15 April 1908|
|Died||14 August 1996
Hampstead, London, England
|Institutions||University of Cambridge|
|Alma mater||University of Würzburg
University College London
|Doctoral advisor||Charles Robert Harington|
|Doctoral students||Frederick Sanger|
|Notable awards||Fellow of the Royal Society|
Education in Germany
Born in Hassfurt, northern Bavaria, the first of the three children of Max Neuberger (1877–1931), cloth merchant and businessman, and Bertha, née Hiller (1888–1974), both religious Jews. He studied medicine at the University of Würzburg where he was awarded a summa cum laude medical degree. He also took courses in chemistry there and also attended lectures given by Karl Bonhöffer, the outstanding psychiatrist and neurologist. He also worked for a while in research in Berlin where he began a life long friendship with Ernst Chain. Chain shared the 1945 Nobel prize with Alexander Fleming and Howard Florey for their work on penicillin.
Education and career in England
Neuberger foresaw Hitler's persecution of the Jews after he came to power in 1933, and, as with numerous other Jewish intellectuals (including Chain), he fled to London. He received a PhD from the University of London (UCL) after attending UCL Medical School under Professor Sir Charles Robert Harington FRS in 1936 and continued research there. At the start of the Second World War he moved to the Department of Biochemistry at the University of Cambridge where he took on Fred Sanger as his PhD student. They published a paper together on the nitrogen content of potatoes. In 1942 he moved back to London to work at the National Institute for Medical Research. During the war, he spent some time in India as a consultant in nutrition to the army. From 1950–1955 he was Head of Biochemistry at the National Institute for Medical Research. He then moved to St Mary's Hospital as Professor.
He was elected a Fellow of the Royal Society in 1951, as was his son, Michael Neuberger, in 1993—a rare case of both father and son being FRS. He was awarded a CBE in 1964. He was also a Fellow of the Royal College of Physicians and the Royal Society of Chemistry. Other awards include the Heberden medal of the Royal Society of Medicine (1959), the Frederick Gowland Hopkins medal of the Biochemical Society (1960) and of which he was elected an honorary member (1973). He was also a foreign honorary member of the American Academy of Arts and Sciences (1972). He received honorary doctorates from the University of Aberdeen (1967), the Hebrew University of Jerusalem (1968), and the University of Hull (1981).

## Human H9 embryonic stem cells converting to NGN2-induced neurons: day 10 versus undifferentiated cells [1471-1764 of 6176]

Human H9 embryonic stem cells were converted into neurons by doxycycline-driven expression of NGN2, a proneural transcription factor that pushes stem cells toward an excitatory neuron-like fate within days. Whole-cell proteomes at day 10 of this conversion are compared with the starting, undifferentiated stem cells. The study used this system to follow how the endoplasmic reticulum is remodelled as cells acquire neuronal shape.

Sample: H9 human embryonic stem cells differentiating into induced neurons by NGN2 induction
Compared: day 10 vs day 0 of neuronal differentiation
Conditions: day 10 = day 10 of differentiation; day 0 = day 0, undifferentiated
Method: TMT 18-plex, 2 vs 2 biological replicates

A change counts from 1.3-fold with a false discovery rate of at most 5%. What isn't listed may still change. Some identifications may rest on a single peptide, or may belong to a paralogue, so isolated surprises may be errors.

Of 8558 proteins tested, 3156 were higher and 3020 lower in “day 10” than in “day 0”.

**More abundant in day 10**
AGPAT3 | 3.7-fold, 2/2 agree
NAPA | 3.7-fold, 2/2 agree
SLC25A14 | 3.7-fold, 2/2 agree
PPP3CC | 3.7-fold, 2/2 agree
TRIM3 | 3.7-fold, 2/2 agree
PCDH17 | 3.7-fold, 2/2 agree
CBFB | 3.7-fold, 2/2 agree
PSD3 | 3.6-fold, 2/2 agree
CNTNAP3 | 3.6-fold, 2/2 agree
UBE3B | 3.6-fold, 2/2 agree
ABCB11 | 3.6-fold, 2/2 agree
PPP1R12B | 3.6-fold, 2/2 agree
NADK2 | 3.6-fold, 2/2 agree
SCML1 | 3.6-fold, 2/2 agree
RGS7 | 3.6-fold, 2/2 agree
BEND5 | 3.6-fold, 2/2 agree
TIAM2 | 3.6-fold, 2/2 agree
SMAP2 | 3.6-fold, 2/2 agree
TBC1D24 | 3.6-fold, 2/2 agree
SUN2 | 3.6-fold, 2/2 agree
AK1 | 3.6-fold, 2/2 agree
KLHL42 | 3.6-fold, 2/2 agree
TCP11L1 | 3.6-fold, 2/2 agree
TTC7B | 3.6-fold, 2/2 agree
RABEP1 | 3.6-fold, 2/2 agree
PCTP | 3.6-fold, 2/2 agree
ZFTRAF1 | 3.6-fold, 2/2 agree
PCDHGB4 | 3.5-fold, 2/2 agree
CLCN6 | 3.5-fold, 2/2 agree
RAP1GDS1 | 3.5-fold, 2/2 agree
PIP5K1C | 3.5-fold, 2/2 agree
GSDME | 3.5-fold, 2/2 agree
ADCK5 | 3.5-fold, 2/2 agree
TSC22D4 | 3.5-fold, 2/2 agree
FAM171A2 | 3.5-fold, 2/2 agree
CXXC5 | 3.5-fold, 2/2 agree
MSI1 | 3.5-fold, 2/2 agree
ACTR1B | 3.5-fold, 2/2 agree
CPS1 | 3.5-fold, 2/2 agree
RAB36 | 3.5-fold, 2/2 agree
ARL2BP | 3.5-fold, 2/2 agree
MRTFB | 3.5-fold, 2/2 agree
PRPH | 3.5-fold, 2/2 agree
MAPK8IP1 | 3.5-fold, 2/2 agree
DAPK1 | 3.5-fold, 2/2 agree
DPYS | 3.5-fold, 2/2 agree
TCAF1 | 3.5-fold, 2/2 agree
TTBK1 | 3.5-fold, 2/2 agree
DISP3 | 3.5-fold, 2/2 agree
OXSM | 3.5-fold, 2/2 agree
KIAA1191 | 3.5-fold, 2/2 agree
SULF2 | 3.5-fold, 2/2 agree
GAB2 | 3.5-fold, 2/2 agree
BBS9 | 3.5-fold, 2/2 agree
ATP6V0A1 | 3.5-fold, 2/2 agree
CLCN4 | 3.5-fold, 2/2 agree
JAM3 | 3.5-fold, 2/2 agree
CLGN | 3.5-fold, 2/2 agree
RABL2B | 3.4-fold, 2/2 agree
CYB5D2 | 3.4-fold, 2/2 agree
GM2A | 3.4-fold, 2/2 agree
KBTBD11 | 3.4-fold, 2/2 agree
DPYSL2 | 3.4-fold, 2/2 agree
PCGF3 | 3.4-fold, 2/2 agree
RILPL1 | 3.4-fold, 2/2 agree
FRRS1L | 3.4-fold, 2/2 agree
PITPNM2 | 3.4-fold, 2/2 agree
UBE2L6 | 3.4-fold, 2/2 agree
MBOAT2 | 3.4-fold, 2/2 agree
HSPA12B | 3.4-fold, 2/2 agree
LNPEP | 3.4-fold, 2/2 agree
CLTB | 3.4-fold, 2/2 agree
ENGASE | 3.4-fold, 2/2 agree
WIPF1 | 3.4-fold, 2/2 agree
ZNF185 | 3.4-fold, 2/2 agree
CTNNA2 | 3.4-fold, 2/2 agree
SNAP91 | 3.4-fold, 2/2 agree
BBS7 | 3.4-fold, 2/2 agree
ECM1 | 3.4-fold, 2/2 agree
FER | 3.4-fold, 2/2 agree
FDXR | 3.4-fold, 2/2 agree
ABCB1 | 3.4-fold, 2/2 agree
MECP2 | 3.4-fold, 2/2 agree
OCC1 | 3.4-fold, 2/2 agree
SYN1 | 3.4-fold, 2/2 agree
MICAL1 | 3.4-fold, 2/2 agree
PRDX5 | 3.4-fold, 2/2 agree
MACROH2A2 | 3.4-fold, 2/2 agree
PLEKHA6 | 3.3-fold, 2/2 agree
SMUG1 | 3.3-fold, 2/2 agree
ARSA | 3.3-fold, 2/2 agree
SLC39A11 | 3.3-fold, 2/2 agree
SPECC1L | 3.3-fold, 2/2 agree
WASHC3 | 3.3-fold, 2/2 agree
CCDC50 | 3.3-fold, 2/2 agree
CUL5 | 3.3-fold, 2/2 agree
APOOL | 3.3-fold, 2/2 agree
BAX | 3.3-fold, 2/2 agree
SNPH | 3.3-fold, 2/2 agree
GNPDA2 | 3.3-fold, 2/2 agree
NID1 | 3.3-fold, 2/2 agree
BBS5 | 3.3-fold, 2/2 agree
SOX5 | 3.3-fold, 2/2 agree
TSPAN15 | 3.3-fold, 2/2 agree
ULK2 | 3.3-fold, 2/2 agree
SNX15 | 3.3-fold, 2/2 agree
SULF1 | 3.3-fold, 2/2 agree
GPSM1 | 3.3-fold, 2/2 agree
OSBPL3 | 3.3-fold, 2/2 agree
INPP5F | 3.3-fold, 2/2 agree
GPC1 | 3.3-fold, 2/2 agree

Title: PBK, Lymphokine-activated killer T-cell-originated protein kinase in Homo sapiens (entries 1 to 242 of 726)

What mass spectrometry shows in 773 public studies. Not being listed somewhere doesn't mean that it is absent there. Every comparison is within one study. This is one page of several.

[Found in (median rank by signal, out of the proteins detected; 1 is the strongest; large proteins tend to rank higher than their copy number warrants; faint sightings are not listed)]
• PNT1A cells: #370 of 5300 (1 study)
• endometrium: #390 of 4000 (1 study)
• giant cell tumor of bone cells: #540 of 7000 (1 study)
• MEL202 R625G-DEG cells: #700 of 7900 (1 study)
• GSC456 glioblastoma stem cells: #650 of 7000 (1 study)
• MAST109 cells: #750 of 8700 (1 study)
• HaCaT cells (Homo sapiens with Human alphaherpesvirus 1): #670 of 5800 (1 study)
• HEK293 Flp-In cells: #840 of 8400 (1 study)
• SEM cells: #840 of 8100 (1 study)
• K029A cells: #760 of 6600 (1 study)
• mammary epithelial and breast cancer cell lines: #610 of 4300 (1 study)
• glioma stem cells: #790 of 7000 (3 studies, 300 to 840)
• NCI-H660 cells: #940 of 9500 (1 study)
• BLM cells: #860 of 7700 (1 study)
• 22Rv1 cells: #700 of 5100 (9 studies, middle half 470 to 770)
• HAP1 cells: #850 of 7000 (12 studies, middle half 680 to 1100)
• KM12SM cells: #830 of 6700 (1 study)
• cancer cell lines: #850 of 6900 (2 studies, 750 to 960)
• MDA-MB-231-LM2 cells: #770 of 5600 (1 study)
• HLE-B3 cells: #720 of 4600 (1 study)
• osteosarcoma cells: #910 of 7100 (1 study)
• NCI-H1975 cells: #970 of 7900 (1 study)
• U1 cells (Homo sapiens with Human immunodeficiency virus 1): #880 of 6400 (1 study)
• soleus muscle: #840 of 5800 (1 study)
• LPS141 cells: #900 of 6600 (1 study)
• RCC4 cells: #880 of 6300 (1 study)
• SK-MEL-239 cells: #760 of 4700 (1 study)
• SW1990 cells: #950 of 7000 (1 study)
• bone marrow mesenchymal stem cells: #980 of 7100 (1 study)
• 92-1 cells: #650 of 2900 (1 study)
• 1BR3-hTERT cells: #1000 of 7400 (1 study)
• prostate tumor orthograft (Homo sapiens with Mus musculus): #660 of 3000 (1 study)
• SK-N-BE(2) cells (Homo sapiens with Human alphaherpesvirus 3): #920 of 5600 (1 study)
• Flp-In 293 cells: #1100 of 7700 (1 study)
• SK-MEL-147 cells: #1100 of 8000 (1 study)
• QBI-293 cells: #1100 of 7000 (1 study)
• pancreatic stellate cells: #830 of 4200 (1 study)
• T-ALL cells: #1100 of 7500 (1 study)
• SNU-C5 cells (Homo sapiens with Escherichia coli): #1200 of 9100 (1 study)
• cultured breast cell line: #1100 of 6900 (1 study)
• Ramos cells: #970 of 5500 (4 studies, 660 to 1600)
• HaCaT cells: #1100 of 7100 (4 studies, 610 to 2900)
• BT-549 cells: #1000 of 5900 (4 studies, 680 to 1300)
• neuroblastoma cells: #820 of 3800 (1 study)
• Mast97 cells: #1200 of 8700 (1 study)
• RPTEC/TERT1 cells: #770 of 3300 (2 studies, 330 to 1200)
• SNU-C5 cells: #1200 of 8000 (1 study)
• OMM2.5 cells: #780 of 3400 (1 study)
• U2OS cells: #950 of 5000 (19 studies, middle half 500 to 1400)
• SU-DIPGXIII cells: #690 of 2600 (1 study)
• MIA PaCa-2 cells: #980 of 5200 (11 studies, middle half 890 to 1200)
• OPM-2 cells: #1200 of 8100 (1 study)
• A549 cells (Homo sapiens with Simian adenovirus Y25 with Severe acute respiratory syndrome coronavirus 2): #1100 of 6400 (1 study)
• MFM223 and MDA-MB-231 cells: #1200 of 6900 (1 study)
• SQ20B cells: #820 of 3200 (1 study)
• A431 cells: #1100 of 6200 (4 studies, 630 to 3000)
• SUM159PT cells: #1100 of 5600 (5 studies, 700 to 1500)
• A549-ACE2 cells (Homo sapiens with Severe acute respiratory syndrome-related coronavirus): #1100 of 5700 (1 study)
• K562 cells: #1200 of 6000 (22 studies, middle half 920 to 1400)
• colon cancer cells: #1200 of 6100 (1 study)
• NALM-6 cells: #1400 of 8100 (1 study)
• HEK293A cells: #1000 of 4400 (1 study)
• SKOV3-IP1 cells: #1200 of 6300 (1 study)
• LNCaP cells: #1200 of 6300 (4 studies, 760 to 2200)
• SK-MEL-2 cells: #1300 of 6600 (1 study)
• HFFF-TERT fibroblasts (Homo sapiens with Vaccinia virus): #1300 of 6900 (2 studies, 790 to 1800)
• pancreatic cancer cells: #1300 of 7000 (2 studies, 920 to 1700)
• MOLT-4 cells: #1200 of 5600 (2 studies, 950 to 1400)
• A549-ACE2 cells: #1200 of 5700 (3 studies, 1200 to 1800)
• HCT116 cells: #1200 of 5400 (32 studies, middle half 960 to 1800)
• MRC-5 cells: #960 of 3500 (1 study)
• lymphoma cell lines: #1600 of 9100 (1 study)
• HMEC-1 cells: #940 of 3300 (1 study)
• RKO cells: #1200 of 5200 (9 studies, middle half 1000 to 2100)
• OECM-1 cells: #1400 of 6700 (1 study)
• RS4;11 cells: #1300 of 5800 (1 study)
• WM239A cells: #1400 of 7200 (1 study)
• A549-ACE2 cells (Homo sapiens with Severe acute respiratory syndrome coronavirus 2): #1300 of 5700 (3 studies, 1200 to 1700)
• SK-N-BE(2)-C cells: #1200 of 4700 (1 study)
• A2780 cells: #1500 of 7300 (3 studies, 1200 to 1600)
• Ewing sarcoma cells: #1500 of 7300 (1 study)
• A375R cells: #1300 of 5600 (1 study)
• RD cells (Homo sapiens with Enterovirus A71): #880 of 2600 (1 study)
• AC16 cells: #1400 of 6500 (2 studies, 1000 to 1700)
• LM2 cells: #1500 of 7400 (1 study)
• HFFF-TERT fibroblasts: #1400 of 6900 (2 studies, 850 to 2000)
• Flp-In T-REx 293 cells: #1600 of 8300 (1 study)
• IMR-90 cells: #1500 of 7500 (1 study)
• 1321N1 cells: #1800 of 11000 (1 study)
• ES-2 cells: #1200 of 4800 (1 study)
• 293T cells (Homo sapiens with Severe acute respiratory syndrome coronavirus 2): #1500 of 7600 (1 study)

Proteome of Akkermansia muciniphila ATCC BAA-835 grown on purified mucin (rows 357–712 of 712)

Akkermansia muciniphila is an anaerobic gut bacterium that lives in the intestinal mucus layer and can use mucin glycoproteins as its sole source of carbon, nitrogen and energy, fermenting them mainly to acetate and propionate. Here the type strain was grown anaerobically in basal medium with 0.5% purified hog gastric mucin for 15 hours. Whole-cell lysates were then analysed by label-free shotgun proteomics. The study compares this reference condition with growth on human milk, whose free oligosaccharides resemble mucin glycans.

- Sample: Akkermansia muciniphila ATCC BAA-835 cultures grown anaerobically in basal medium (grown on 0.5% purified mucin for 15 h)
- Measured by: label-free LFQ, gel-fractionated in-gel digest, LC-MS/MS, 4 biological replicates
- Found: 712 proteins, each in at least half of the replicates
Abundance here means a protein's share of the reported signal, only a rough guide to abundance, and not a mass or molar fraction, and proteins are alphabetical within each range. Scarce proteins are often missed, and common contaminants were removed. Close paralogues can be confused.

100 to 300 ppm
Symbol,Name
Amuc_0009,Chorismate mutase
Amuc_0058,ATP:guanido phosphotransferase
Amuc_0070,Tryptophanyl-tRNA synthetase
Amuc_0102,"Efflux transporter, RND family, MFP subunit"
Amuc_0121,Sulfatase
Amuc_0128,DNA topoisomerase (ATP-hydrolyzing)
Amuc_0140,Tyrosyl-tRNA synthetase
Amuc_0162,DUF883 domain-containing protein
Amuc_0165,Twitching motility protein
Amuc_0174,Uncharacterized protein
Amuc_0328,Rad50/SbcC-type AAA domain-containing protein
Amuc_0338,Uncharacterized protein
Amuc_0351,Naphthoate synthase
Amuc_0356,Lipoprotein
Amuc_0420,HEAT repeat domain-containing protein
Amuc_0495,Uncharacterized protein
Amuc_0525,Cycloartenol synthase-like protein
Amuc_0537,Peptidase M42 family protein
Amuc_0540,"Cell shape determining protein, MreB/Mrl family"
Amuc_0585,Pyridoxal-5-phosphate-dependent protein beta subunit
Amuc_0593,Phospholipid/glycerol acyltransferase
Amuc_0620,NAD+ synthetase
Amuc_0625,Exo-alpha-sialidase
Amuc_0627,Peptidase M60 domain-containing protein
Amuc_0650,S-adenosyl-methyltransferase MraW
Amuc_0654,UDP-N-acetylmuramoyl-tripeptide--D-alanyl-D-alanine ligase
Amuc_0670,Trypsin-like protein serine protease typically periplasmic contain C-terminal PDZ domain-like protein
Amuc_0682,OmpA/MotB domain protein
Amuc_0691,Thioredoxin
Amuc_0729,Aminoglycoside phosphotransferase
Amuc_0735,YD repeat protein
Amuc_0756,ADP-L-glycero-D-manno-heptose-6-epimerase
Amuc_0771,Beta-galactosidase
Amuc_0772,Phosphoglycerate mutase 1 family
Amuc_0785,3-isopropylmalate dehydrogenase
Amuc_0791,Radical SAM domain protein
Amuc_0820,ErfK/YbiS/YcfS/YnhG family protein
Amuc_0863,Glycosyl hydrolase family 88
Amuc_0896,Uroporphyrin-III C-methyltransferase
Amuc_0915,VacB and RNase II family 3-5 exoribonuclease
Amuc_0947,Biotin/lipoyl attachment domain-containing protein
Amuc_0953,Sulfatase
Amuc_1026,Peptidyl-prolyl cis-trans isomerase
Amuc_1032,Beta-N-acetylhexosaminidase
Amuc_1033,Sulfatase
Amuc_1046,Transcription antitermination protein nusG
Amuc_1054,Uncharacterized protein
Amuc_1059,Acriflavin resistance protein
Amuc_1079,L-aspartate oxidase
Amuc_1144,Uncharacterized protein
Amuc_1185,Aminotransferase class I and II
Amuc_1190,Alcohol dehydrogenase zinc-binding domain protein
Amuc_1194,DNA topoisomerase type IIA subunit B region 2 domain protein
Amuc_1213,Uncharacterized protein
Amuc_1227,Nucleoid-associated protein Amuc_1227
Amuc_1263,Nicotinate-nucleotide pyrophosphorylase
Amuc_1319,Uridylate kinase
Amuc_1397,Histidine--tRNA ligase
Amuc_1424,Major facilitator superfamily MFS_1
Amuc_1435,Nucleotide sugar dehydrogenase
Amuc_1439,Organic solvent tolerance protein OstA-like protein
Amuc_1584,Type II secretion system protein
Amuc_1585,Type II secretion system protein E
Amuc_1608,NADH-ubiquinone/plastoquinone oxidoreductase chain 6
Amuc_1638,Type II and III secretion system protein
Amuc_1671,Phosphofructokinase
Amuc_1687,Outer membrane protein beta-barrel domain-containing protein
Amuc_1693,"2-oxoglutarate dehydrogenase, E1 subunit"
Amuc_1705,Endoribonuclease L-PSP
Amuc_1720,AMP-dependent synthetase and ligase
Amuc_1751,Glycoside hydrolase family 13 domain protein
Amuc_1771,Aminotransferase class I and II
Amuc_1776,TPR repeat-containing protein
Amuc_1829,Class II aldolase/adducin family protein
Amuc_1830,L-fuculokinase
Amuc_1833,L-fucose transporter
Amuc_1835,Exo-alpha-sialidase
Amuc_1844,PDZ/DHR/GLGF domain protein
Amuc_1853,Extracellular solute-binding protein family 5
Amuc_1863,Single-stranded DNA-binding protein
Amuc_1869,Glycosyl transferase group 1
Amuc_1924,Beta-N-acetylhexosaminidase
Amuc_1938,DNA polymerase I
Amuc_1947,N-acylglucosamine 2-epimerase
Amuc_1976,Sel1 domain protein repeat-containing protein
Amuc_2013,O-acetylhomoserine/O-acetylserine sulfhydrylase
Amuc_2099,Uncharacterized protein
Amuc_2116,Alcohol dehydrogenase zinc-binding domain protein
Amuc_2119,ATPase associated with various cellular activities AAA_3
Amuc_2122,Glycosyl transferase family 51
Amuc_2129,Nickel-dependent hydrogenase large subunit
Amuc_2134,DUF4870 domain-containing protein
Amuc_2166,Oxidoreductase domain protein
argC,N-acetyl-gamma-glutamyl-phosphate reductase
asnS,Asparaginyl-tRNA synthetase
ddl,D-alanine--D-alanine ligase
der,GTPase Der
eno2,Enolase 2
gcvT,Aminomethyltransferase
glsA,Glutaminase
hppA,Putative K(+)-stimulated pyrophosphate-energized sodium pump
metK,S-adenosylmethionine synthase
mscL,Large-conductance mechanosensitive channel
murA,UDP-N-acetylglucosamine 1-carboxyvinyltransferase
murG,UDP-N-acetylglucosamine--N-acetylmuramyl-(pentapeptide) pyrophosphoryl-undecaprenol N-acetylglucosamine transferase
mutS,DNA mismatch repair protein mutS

He married Lilian Dreyfus in 1943 and was the father of James Neuberger, David Neuberger, Baron Neuberger of Abbotsbury, Anthony Neuberger, Professor of Finance, University of Warwick and Michael Neuberger. He was also the brother of Rabbi Herman Neuberger.
- Allen, A. K.; Muir, H. M. (2001). "Albert Neuberger. 15 April 1908 -- 14 August 1996: Elected F.R.S. 1951". Biographical Memoirs of Fellows of the Royal Society. 47: 369–382. doi:10.1098/rsbm.2001.0021. PMID 15124648.
- Sharon, Nathan (2004). "Neuberger, Albert (1908–1996), biochemist". The Oxford Dictionary of National Biography. doi:10.1093/ref:odnb/61494.
- Sharon, N.; Barzu, T.; Herault, J. P.; Herbert, J. M. (1997). "Obituary". Glycobiology. 7 (3): 323–327. doi:10.1093/glycob/7.3.323-b. PMID 9147040.
- Sharon, N. (1997). "Albert Neuberger (1908-96): Founder of modern glycoprotein research". Glycobiology. 7 (3): x–xiii. doi:10.1093/glycob/7.3.323-c. PMID 9147039.
- Sharon, N. (1997). "Albert Neuberger (1908-96): Founder of modern glycoprotein research". Glycoconjugate journal. 14 (2): 155–158. PMID 9111132.
- Allen, A. K.; Palmer, T. N. (1979). "Glycoproteins: A tribute to Albert Neuberger". Biochemical Society Transactions. 7 (4): 781–782. doi:10.1042/bst0070781. PMID 383551.
- Oxford Dictionary of National Biography, OUP 2004, ISBN 0-19-861411-X
- "Transcript of Prof. Albert Neuberger in conversation with Prof. Robin Marshall and Dr. George Tait, December 1989, with link to download option via Athens login. Covers his entire life in some detail including time in Berlin and early experience of London". Retrieved 22 May 2010.
- Neuberger, A.; Sanger, F. (1942), "The nitrogen of the potato", Biochemical Journal, 36: 662–671, PMC , PMID 16747571.
- "University of Warwick Business school, faculty members.". Retrieved 13 July 2008.